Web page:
Press Release
September 10, 2018


"The single biggest hallmark of government incompetence."

This was how Akbayan Senator Risa Hontiveros described the reported weevil infestation involving over 100,000 sacks of imported rice languishing at the Subic Bay Freeport Zone.

Hontiveros issued the statement coinciding with the Senate's hearing of the Department of Agriculture's (DA) proposed 2019 budget on Monday.

"Bakit tayo umabot sa ganitong kalagayan? Bakit kailangan magtiis ang mamamayan sa bukbok na bigas? Bakit imbes na itaas ang kalidad ng pagkain sa bansa ay tila pinipilit tayo na masanay sa mababang uri?" Hontiveros asked.

"No matter how many cups of weevil-infested rice our public officials eat, no matter how safe they all claim it to be, our people shouldn't have to endure eating this kind of food if only our government had done its job in ensuring the country's food security. The government has thousands and thousands of sacks of rice and it just let it get infested? If this is not gross incompetence, I don't know what is," Hontiveros said.

The Senator said that this could have been averted if there had been a decisive shift in the government's rice policy. She said that lowering the price of rice should have been the priority of the government by shifting from quantitative restrictions to moderate tariffs if necessary, timely imports even under the present regime while providing protection to and ensuring the competitiveness of Filipino farmers, and mandatory buying of local palay from smale-scale farmers to augment the country's emergency rice reserves.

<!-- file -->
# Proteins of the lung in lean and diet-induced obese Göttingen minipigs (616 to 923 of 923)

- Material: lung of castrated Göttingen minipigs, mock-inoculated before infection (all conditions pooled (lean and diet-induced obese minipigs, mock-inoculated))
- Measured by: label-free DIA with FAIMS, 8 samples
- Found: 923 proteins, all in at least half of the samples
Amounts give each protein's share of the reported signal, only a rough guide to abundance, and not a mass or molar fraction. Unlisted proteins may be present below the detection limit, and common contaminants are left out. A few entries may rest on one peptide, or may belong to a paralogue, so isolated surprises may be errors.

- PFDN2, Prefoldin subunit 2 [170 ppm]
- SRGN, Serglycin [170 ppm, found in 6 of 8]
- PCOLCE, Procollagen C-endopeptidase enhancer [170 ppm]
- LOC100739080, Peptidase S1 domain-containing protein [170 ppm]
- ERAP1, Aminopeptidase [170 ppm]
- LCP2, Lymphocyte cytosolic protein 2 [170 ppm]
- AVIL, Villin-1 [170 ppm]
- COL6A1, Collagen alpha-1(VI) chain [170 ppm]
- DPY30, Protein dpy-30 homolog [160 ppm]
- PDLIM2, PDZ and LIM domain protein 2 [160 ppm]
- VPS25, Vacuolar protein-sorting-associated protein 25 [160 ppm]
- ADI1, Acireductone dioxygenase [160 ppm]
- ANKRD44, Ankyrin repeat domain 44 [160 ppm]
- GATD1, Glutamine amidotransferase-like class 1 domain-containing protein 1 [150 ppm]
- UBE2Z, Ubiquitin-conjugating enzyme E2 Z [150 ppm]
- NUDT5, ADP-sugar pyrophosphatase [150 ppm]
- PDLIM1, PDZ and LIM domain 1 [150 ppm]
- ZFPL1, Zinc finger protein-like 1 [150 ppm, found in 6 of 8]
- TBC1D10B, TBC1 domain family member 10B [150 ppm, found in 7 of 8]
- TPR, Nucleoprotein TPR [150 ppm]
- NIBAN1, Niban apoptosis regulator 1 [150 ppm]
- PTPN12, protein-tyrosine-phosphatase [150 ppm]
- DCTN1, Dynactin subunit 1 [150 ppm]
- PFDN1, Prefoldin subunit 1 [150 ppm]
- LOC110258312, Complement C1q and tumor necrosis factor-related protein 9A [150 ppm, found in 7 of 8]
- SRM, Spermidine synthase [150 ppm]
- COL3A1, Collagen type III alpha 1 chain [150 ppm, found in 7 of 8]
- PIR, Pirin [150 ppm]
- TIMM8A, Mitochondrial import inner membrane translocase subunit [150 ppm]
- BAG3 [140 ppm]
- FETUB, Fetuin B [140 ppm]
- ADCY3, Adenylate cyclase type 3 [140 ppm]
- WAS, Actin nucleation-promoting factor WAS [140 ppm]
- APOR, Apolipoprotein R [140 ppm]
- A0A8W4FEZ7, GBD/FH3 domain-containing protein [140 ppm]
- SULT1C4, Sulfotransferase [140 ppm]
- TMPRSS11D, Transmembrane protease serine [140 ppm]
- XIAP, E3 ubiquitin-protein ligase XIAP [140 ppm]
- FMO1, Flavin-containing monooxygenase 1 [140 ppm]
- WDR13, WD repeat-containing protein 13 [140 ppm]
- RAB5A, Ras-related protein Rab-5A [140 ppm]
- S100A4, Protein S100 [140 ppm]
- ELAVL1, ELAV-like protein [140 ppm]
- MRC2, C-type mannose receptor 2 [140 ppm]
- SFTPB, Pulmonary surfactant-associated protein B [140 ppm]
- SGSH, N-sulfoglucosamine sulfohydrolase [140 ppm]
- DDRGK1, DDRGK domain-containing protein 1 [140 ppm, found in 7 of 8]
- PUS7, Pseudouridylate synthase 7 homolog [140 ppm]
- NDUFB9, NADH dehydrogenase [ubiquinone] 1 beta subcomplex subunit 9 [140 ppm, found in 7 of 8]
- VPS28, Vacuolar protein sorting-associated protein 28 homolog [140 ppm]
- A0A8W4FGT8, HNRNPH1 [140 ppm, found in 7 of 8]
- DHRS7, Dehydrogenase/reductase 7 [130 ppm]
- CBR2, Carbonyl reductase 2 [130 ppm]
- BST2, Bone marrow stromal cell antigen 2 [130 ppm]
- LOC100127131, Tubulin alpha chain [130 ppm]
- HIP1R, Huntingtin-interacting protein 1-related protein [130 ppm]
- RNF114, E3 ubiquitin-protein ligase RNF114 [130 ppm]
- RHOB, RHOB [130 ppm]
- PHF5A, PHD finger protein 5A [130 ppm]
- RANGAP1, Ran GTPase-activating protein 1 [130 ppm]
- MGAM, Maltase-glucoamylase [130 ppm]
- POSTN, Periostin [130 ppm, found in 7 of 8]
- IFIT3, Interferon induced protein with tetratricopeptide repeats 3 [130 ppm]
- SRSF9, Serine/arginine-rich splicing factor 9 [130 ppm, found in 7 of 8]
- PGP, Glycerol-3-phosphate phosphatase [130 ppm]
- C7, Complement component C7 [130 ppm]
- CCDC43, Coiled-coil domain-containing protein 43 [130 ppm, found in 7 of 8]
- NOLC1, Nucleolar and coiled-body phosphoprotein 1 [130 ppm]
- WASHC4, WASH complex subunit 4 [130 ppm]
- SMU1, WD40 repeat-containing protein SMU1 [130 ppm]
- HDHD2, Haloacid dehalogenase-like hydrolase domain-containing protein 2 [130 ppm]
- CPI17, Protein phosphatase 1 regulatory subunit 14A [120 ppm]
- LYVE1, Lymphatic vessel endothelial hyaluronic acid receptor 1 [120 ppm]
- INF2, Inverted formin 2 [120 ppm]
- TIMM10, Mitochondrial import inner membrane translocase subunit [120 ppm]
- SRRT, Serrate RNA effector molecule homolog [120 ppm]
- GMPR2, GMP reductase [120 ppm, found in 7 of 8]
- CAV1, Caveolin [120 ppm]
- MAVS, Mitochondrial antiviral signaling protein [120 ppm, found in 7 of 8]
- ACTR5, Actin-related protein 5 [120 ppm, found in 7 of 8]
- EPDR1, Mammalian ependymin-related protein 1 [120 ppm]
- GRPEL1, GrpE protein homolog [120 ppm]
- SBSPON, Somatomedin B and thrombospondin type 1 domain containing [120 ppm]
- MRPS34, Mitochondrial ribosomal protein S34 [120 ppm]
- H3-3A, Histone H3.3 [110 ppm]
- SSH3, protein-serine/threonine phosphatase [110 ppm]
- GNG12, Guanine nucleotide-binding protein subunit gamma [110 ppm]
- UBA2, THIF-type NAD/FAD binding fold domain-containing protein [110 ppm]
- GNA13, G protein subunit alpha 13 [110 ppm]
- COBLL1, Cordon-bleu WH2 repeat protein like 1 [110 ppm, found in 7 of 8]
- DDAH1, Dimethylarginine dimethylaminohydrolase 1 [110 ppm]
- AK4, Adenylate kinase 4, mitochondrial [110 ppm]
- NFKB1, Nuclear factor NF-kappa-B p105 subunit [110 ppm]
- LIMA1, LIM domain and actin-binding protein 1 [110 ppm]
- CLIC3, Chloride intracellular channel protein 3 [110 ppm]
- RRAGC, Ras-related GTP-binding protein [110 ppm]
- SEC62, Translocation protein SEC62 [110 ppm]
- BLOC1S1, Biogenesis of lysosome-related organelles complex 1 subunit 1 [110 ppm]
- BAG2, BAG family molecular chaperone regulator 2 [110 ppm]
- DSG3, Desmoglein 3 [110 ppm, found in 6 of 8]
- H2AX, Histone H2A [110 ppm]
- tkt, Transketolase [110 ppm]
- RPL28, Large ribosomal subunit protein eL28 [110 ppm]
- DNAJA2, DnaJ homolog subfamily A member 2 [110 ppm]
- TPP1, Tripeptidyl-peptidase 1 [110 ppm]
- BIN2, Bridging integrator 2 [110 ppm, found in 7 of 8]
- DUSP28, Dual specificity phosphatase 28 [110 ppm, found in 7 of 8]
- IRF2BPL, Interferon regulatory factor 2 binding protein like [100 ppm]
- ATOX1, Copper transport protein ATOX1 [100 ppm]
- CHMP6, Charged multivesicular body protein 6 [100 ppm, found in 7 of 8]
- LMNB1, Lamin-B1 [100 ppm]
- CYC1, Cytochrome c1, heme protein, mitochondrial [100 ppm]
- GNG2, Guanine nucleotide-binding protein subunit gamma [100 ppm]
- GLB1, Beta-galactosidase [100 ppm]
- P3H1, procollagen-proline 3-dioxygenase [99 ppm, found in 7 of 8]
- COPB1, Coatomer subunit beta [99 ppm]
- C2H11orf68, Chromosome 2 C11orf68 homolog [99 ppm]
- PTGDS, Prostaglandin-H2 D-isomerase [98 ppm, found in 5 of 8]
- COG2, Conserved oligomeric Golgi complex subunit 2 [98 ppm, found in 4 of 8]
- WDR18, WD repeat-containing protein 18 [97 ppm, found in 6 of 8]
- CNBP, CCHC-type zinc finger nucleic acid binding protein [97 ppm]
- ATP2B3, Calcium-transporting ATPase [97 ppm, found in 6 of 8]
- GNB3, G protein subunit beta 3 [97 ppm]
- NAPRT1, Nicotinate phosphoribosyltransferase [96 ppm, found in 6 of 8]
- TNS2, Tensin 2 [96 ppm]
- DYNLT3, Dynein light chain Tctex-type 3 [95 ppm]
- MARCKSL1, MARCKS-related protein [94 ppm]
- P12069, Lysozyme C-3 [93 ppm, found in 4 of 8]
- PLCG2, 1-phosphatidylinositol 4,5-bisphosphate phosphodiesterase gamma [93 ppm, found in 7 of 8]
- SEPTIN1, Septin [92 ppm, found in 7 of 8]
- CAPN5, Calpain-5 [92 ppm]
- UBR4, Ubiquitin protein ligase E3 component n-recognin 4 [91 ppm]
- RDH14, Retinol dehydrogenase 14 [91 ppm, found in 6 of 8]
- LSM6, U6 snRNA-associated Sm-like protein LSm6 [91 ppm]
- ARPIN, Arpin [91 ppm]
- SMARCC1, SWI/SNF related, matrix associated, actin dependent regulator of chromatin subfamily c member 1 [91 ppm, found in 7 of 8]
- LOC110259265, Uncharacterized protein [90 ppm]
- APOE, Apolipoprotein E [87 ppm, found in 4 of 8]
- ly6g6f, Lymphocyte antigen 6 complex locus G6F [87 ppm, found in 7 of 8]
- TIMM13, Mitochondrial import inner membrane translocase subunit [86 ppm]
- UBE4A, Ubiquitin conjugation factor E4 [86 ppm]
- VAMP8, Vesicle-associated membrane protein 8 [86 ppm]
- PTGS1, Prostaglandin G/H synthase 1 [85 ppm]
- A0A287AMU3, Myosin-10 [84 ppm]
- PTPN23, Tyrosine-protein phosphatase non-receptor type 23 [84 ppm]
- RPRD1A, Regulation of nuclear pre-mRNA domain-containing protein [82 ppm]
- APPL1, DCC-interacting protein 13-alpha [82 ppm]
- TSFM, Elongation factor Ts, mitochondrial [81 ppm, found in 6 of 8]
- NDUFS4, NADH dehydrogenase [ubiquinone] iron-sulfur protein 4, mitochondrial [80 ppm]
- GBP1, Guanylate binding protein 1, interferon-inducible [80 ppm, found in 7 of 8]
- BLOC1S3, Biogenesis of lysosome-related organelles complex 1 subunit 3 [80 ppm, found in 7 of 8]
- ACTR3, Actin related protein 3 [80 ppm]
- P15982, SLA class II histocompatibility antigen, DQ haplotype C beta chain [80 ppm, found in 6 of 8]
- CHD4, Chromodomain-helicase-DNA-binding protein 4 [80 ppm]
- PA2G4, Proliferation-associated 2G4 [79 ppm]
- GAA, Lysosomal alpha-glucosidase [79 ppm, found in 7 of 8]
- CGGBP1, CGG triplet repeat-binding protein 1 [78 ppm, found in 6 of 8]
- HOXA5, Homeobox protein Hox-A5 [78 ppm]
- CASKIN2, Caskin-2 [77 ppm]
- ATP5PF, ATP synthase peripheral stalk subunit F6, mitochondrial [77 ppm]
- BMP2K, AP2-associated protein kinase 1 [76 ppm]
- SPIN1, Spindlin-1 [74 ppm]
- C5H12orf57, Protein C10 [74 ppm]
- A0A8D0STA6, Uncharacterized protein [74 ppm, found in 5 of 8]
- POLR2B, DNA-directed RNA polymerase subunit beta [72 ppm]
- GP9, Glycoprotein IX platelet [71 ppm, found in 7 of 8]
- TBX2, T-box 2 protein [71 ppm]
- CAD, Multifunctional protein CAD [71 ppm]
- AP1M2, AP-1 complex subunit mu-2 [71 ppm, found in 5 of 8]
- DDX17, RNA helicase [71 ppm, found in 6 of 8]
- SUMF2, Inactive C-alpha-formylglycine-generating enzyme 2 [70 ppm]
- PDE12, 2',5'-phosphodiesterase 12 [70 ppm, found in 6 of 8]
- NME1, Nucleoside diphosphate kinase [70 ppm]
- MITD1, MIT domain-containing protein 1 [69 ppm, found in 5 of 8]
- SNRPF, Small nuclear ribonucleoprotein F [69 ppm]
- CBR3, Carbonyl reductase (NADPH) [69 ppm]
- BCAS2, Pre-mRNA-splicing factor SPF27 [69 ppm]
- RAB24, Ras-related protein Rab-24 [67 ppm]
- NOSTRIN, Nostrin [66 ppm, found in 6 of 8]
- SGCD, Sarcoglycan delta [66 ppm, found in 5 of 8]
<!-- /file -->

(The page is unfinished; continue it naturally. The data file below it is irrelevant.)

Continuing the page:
She also called on the Department of Trade and Industry (DTI) and the Philippine Competition to stricly monitor hoarding and profiteering activities in the rice industry. She also asked the Food and Nutrition Research Institute (FNRI) and National Nutrition Council (NNC) to provide updates on the consequence of high rice prices on health indicators of children in poor families.

DOH inspection of bukbok rice sought

Meanwhile, Hontiveros called on the Department of Health (DOH) to conduct a thorough inspection of the weevil-infested and fumigated rice. She said that the government must ensure that the public's health is not endangered in any way.

"Secretary Duque said that the weevil-infested rice poses no harm to consumers unless the pest has massively infected the rice supply. But what constitutes a massive infestation? How infected is our rice supply? What kind of weevils infested our rice supply? Are they home grown or did they come from where the imported rice was sourced? What was the fumigation method used and does it satisfy health standards? These are some of the questions we hope that the DoH, through an official and comprehensive inspection, can help us answer," Hontiveros said.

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